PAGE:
To turn well-known phrase regarding history, those who forget to diagnose strongyloidiasis will be condemned to rediscover it. The often protean manifestations of this disease cannot be emphasized enough. The parasite's unique life cycle enables it to live for decades in an unsuspecting host, presenting with symptomatic disease only occasionally. Making a definite diagnosis may be difficult and requires persistence. A good history should reveal whether a patient belongs to a high-risk group. The physician should strongly suspect the diagnosis when nonspecific when nonspecific cutaneous, pulmonary, and gastro-intestinal symptoms coexist. Unexplained enteric bacteremia or meningitis may be important clues to diagnosing disseminated disease, which carries a high morality rate. Therapy is available and advances are being made to make it more tolerable. Follow- up for eradication is laborious yet essential. In patients at high risk for disseminated disease, invasive procedures amy be warranted to prove eradication. Incomplete therapy puts the patient at further risk for significant complications in the future.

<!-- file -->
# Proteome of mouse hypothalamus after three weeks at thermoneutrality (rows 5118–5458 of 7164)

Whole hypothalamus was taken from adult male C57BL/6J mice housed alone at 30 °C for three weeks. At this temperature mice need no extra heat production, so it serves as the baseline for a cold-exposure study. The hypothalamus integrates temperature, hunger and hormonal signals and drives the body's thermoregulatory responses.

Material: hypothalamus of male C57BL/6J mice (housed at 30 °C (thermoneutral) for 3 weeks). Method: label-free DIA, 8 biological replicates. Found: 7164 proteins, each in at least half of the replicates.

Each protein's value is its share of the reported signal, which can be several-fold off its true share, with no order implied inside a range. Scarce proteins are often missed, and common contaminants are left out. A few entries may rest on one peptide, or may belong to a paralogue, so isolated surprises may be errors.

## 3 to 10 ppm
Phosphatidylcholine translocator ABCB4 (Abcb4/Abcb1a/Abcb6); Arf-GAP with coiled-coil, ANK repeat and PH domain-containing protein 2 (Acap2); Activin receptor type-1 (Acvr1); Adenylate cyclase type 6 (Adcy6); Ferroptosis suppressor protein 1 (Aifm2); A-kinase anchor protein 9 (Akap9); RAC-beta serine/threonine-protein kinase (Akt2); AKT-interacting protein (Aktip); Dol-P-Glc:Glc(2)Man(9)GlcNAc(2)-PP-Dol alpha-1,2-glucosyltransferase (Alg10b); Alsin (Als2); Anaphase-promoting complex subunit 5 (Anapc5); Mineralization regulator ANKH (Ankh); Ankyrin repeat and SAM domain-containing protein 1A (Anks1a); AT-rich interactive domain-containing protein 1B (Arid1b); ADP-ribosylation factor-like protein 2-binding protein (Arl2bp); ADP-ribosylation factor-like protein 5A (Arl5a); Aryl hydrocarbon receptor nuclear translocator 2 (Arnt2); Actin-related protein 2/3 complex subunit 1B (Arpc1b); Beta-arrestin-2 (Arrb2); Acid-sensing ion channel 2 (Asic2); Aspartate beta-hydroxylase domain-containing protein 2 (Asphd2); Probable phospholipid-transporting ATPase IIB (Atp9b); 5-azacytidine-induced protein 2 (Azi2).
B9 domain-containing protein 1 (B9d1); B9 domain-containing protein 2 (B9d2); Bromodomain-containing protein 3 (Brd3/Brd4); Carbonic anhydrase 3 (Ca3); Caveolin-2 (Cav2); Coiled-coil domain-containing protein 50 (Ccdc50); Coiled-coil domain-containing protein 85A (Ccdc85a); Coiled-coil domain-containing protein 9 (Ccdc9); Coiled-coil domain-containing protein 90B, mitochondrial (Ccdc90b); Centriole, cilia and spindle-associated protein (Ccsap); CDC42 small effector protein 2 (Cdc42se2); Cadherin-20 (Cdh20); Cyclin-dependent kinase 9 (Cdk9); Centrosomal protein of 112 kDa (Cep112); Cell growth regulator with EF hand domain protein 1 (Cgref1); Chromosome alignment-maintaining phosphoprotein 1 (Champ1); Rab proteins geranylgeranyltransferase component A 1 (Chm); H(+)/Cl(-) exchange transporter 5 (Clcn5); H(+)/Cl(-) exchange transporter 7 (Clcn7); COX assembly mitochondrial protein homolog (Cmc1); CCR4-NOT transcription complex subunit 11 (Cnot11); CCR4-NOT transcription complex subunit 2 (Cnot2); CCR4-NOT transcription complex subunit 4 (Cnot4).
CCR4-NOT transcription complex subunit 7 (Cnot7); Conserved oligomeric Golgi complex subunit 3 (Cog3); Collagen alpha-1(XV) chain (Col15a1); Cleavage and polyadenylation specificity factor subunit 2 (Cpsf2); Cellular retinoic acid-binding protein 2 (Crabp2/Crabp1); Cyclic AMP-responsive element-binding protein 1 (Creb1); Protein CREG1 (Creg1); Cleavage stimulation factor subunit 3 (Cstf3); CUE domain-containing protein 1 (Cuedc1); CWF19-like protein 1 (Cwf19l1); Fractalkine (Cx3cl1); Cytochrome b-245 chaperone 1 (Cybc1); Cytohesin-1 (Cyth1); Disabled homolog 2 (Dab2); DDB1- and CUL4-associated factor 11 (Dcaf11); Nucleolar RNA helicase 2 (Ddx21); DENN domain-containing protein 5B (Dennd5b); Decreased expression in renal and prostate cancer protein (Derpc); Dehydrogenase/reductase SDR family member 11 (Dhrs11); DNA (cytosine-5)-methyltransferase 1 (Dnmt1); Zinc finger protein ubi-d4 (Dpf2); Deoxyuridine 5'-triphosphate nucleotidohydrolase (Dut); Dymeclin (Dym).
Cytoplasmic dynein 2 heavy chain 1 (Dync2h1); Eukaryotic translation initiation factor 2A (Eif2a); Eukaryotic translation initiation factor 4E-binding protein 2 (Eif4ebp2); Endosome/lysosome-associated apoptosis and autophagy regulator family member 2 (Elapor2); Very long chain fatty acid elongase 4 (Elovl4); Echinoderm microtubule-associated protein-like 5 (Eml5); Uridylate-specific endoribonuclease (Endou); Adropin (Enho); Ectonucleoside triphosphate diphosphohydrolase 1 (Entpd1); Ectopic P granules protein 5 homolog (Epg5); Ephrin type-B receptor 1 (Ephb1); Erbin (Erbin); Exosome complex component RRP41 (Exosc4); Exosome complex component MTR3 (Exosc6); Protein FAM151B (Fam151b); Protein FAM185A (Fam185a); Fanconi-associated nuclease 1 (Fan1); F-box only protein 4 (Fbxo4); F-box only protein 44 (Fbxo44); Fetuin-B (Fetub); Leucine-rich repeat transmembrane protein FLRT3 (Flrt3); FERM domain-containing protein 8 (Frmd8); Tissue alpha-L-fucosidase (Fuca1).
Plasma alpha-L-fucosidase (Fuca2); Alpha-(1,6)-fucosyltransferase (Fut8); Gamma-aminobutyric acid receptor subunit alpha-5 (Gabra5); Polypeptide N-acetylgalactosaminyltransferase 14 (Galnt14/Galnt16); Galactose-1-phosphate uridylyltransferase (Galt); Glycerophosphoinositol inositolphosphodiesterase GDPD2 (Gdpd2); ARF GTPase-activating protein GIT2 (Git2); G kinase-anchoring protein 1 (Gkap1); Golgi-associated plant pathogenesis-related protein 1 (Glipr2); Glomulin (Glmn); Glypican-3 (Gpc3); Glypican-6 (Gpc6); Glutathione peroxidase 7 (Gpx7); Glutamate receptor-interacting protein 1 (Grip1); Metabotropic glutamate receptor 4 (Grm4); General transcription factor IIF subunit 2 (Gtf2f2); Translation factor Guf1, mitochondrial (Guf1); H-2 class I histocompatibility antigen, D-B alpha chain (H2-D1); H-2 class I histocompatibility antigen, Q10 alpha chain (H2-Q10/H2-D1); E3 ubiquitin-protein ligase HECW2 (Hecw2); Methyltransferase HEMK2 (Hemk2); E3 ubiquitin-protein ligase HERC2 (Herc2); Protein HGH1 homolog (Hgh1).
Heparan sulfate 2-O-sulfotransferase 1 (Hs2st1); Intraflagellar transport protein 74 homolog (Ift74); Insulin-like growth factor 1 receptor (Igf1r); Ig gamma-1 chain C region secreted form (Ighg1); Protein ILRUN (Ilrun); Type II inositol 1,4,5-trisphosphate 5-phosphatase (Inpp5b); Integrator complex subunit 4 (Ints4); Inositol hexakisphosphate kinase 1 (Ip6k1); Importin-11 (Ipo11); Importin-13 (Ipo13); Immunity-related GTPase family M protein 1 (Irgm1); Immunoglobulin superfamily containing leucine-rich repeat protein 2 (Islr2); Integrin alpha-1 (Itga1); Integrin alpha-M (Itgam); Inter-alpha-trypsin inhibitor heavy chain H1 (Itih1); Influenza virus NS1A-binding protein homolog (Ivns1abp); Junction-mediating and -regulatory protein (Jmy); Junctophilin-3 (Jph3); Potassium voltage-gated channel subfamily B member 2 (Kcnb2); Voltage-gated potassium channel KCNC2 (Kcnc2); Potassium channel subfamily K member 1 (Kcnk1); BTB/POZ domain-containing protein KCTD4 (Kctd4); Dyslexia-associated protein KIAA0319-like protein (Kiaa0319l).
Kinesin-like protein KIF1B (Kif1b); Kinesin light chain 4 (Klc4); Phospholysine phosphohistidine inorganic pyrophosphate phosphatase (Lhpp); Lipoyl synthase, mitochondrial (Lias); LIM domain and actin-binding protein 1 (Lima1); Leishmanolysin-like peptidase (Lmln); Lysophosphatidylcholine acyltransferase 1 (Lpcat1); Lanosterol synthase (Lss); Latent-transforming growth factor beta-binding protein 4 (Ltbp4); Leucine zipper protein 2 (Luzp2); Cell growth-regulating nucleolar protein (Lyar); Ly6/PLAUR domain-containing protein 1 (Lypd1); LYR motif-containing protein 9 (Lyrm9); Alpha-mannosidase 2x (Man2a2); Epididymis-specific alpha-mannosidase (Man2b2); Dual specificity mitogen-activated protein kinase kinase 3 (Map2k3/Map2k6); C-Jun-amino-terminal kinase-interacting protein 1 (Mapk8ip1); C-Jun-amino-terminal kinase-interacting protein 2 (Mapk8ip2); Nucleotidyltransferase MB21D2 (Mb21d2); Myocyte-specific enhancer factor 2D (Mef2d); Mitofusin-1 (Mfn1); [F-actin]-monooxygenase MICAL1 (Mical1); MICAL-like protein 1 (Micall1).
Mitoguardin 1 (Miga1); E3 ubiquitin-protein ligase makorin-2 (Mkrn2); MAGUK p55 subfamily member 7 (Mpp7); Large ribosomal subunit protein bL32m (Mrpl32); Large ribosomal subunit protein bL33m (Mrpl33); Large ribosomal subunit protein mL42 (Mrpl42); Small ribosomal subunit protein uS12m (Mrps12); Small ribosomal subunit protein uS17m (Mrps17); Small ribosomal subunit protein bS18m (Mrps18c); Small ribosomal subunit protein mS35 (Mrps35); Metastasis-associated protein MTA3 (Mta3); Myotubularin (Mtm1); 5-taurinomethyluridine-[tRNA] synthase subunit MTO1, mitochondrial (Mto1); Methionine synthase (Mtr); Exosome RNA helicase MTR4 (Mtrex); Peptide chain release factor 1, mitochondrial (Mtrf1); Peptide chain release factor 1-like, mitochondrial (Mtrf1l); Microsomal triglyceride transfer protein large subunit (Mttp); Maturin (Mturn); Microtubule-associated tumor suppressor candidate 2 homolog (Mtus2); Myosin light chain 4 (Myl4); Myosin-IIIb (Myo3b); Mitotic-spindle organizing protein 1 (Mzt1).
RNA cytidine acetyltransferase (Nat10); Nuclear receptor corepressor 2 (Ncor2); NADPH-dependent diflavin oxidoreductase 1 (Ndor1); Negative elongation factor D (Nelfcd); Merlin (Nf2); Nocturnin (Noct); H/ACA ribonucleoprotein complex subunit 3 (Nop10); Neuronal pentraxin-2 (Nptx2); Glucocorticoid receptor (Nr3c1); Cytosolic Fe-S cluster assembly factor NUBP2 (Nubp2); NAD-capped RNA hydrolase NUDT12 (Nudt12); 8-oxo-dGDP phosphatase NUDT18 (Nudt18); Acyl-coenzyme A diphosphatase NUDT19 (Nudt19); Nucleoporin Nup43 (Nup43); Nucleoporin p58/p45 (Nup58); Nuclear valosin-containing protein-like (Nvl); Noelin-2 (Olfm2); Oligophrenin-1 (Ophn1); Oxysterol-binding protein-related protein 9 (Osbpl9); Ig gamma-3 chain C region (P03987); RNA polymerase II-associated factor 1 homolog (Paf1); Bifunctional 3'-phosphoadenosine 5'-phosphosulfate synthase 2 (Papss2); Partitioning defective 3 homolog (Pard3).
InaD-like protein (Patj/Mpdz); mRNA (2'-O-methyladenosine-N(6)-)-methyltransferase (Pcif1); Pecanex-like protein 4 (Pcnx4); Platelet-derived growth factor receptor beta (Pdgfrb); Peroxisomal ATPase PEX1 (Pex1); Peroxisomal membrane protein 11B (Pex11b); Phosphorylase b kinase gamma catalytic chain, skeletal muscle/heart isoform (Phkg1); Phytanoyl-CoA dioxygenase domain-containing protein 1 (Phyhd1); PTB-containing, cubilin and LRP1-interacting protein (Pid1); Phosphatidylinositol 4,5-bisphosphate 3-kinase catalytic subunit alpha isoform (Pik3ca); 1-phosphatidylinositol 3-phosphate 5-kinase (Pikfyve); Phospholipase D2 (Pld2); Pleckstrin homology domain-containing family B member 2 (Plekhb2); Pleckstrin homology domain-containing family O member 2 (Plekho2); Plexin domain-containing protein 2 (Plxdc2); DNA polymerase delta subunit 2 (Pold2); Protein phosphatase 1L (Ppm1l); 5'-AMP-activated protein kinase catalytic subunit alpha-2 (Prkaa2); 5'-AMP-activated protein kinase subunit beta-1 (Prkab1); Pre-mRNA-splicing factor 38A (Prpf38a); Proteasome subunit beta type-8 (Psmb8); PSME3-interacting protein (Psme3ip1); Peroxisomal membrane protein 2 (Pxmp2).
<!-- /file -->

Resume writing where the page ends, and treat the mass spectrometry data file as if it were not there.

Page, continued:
|Original language||English (US)|
|Number of pages||8|
|State||Published - Sep 1997|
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